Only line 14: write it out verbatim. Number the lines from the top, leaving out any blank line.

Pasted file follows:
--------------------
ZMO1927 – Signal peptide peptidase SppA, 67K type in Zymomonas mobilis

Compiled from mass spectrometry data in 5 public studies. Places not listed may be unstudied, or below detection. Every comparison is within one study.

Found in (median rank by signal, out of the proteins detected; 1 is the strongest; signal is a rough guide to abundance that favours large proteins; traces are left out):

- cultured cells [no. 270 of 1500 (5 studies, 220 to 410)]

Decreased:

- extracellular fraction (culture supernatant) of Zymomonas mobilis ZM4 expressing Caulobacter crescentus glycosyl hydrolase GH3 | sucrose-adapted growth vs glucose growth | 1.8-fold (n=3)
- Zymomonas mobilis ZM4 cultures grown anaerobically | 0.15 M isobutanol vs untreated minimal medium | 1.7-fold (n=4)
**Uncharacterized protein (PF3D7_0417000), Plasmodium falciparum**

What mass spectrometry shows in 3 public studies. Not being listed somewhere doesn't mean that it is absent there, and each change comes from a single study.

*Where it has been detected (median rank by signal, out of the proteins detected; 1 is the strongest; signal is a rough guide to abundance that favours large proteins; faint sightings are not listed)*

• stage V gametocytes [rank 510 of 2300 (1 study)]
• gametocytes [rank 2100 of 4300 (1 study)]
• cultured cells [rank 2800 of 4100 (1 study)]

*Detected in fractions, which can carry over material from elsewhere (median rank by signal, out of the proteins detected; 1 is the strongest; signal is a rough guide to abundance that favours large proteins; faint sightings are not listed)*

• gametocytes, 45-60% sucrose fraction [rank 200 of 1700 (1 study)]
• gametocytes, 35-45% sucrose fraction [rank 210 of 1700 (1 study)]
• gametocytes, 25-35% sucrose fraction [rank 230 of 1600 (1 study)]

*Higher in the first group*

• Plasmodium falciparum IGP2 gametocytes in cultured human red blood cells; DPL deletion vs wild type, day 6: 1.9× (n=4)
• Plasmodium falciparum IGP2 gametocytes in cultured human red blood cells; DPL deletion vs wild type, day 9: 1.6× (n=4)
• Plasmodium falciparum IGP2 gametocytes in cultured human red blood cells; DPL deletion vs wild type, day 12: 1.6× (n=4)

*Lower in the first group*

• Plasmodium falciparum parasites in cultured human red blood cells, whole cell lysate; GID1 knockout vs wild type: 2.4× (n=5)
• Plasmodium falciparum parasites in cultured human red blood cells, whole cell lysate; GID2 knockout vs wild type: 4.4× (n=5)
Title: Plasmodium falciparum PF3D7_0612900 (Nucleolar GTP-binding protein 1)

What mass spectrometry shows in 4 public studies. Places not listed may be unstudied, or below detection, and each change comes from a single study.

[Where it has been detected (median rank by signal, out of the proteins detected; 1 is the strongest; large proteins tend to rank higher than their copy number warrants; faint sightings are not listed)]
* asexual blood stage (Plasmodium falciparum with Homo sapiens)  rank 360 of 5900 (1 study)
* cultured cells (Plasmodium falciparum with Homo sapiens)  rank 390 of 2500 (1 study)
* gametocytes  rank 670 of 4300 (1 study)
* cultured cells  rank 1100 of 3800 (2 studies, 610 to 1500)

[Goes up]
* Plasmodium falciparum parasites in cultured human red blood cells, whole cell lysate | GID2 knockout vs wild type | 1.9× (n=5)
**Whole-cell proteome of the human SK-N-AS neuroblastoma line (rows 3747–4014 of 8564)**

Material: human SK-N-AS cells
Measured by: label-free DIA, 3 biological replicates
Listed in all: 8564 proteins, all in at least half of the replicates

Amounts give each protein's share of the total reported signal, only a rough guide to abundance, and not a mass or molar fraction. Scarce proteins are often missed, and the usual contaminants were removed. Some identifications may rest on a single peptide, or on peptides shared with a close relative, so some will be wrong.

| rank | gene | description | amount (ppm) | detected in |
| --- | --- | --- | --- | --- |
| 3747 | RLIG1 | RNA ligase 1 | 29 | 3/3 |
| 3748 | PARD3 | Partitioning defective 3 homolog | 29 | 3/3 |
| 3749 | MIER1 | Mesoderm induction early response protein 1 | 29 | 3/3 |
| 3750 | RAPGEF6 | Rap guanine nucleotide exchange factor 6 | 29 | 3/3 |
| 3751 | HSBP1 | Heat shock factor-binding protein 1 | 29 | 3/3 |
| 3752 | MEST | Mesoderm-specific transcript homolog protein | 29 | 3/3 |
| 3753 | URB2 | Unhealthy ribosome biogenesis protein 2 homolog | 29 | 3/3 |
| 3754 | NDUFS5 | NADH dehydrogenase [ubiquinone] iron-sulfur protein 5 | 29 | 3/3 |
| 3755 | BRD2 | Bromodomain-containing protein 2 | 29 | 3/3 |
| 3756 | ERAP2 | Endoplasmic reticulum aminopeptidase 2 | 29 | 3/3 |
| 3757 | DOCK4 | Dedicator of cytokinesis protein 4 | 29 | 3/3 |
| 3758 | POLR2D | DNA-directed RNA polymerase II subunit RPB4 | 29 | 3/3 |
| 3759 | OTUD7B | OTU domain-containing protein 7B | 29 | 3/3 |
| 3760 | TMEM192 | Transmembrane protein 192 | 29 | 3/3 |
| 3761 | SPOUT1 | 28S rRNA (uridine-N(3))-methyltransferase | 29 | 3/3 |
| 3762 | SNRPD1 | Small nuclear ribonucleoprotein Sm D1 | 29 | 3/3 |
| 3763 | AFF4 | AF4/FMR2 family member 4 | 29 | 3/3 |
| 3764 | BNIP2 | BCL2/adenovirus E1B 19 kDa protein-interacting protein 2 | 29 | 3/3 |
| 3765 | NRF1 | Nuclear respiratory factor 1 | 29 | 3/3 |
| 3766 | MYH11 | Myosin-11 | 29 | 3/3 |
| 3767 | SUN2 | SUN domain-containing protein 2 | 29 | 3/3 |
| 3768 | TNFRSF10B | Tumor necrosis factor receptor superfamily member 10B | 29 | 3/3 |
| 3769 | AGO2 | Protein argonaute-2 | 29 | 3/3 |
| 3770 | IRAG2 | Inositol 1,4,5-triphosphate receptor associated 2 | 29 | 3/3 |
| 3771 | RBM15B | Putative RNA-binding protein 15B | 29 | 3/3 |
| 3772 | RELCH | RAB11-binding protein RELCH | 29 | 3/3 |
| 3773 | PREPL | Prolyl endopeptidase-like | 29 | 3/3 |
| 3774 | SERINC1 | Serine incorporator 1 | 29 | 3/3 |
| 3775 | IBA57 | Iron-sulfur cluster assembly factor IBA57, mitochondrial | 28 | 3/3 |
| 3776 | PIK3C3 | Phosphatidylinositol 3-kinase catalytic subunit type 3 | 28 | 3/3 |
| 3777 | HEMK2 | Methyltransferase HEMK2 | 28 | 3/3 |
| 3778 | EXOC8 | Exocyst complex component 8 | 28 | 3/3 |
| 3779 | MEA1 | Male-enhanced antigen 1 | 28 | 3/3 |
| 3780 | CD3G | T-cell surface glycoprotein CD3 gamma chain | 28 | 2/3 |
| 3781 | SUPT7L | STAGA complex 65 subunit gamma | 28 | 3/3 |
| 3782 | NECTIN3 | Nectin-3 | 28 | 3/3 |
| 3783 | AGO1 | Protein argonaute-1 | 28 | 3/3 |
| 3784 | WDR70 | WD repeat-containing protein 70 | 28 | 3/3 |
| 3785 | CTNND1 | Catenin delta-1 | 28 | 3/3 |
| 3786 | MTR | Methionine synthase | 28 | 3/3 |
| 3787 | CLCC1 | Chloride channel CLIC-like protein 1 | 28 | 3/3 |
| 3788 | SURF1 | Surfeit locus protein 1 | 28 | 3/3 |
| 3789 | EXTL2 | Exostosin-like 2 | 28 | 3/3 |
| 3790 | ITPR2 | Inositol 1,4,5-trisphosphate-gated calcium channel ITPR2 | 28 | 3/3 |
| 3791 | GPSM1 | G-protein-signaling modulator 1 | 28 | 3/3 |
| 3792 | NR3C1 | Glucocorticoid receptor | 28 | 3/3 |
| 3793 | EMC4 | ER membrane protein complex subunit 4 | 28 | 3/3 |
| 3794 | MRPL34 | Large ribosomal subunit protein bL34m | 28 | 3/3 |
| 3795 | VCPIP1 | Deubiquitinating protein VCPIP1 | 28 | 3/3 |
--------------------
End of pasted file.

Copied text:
*Detected in fractions, which can carry over material from elsewhere (median rank by signal, out of the proteins detected; 1 is the strongest; signal is a rough guide to abundance that favours large proteins; faint sightings are not listed)*